Appeal to community to tackle graffiti

Emily AceSouth Western Times
Shire of Dardanup operations manager Nathan Ryder assesses the latest act of vandalism in Burekup.
Camera IconShire of Dardanup operations manager Nathan Ryder assesses the latest act of vandalism in Burekup. Credit: Jon Gellweiler / South Western Times

Another act of vandalism in Burekup has prompted Dardanup Shire Council to consider the creation of a neighbourhood watch program.

Burekup Country Club’s playground was the target of graffiti last week, after Burekup Oval was also damaged last month.

Dardanup shire chief executive officer Mark Chester said he planned to speak with the community about setting up the program.

“We are arranging a time to catch up with the people out there to see if someone wants to take it on, but it will depend on the support of the community,” Mr Chester said.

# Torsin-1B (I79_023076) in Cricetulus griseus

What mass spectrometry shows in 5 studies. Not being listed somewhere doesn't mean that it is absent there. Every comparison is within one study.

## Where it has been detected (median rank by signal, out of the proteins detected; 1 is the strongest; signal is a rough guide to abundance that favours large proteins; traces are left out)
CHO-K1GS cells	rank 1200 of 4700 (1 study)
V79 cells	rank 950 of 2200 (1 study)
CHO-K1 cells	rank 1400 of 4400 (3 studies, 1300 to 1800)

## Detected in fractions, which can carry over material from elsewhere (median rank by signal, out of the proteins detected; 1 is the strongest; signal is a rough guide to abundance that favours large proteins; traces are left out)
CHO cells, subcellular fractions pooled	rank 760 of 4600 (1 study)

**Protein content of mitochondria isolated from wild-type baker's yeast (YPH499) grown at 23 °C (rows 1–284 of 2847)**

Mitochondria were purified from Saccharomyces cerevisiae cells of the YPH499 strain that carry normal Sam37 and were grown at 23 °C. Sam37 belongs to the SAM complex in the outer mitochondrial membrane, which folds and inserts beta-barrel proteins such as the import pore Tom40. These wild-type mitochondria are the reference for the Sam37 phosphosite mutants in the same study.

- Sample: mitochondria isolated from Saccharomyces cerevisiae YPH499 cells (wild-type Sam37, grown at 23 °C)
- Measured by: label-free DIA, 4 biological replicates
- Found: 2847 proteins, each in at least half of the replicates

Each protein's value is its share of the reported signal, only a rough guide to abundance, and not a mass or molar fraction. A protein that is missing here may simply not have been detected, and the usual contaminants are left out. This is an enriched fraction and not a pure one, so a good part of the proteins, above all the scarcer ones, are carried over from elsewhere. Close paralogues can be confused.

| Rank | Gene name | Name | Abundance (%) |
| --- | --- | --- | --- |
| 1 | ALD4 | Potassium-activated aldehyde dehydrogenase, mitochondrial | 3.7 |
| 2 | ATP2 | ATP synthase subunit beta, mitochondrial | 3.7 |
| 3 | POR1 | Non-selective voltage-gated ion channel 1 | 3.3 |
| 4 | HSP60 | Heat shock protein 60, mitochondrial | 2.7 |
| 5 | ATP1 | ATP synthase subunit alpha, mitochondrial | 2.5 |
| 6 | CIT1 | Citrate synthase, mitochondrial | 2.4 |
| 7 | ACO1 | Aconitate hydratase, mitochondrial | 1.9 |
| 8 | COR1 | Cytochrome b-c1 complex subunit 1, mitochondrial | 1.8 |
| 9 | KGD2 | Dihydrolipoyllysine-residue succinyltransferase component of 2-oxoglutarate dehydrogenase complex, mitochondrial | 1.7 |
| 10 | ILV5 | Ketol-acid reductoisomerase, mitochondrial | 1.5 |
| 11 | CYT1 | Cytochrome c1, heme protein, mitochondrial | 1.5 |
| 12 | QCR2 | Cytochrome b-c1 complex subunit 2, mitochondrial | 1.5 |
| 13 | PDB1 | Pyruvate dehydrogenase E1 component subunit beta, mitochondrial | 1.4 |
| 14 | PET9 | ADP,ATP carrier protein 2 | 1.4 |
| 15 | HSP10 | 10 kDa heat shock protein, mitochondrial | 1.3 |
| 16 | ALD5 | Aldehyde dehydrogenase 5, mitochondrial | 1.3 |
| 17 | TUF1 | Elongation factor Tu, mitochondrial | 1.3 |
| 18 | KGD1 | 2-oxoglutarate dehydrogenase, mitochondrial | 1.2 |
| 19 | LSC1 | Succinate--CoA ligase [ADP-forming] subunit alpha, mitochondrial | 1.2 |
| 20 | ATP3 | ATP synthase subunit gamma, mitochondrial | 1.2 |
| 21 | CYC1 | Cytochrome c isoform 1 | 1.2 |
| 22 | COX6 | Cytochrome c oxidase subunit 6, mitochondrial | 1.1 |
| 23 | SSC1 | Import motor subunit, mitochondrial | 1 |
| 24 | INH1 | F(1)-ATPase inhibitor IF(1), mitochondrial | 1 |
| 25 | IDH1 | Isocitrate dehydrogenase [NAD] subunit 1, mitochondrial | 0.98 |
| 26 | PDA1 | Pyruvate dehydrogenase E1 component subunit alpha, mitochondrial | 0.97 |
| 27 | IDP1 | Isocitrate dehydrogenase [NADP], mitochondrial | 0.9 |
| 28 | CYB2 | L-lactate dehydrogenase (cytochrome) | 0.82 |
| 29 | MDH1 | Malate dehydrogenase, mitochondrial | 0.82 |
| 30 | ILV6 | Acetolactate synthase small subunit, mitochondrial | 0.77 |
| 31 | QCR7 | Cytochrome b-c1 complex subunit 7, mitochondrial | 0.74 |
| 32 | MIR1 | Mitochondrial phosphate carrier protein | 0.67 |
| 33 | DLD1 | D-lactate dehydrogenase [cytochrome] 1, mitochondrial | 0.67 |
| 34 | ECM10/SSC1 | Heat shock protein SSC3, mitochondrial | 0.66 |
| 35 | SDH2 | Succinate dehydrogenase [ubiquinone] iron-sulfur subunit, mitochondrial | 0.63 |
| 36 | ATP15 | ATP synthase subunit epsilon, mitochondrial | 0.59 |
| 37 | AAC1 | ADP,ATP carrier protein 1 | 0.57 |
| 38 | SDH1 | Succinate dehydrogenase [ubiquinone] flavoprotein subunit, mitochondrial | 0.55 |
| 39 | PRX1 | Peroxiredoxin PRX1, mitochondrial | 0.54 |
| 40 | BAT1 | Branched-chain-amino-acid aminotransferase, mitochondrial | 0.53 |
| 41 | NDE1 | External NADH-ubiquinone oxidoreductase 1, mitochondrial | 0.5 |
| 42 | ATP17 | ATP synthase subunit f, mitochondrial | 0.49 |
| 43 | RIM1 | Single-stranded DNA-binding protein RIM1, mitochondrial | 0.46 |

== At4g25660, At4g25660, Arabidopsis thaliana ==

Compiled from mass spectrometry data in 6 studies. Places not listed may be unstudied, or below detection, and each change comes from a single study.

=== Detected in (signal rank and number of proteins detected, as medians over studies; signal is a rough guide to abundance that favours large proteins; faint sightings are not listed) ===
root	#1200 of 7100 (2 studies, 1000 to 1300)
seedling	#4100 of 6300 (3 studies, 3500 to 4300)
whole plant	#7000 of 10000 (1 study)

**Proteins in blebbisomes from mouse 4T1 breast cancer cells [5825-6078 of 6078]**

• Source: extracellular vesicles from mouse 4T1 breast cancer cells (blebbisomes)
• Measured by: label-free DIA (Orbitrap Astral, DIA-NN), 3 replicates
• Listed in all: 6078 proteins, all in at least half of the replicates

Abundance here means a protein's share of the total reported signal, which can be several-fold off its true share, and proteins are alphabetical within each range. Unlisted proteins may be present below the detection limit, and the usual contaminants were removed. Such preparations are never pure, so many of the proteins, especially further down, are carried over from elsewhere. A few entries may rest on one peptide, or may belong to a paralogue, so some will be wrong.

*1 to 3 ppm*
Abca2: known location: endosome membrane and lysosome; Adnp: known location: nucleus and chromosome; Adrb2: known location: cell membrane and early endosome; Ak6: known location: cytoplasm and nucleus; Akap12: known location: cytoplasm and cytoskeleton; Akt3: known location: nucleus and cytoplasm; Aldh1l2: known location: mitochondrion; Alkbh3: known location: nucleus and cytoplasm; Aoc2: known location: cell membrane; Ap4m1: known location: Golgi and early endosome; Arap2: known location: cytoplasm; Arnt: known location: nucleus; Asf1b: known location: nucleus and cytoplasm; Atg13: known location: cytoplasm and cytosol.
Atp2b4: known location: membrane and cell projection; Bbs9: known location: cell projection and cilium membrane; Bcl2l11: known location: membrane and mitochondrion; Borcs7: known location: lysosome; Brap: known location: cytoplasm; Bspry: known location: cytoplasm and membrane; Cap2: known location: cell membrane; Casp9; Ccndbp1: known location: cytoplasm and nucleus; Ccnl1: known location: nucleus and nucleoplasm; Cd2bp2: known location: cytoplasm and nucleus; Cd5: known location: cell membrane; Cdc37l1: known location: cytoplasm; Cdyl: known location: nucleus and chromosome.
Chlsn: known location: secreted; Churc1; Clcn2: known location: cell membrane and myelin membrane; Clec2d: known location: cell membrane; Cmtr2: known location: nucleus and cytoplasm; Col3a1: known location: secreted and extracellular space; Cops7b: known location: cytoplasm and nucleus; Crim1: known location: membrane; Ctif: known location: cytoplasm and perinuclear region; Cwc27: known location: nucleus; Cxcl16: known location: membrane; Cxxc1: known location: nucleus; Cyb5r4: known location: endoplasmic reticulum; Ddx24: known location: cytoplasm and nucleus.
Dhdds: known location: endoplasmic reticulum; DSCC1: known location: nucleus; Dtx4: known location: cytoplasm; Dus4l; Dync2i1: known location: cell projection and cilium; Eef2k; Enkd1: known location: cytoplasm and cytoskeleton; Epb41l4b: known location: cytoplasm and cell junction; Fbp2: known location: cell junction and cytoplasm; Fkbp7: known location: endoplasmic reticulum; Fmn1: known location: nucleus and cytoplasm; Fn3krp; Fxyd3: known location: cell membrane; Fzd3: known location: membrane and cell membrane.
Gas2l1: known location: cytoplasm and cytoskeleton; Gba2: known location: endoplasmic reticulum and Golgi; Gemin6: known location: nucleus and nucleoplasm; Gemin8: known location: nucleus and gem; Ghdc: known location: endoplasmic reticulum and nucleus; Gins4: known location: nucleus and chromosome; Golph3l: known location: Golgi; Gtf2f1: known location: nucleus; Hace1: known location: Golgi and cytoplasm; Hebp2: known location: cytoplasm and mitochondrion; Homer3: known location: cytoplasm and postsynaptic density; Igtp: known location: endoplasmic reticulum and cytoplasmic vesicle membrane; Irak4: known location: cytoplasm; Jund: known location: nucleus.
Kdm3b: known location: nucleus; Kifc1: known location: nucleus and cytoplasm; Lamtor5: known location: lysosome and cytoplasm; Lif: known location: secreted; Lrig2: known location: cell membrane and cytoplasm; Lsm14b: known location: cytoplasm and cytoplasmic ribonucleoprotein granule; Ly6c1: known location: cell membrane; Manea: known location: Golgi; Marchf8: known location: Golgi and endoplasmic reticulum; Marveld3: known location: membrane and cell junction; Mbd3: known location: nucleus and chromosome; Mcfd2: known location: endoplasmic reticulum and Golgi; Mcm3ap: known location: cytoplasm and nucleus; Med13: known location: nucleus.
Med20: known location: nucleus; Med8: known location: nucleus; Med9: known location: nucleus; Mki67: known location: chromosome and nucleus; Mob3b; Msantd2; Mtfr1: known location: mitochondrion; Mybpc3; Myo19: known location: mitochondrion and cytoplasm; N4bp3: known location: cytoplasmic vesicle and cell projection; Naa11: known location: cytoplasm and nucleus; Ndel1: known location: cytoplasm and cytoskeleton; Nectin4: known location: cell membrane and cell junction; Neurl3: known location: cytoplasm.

He said it was disappointing that people “do not respect public property”.

“They don’t think about the fact it’s affecting how people can use the facilities and how terrible it looks if it is tagged with graffiti,” Mr Chester said.

Shire of Dardanup operations manager Nathan Ryder assesses the latest act of vandalism in Burekup.
Camera IconShire of Dardanup operations manager Nathan Ryder assesses the latest act of vandalism in Burekup. Credit: Jon Gellweiler / South Western Times

“We had people cutting up on the oval as well, which means a lot of work needs to be done to bring it back to a usable standard.

“I don’t know if it is targeted, or someone passing through, but because there has been a couple of incidents, you would think it’s a bit more local than we hoped.”

Mr Chester said the council had been talking with the cricket club about erecting bollards around the oval boundary to stop vehicles gaining access, but believed raising community awareness was the best way forward.

“Trying to raise the awareness of the people to take notice of things when they happen, such as unusual cars in town, getting number plates and things like that are always useful,” he said.

“If they make it known they are watching, without getting themselves in danger, it can deter people from doing the wrong thing.”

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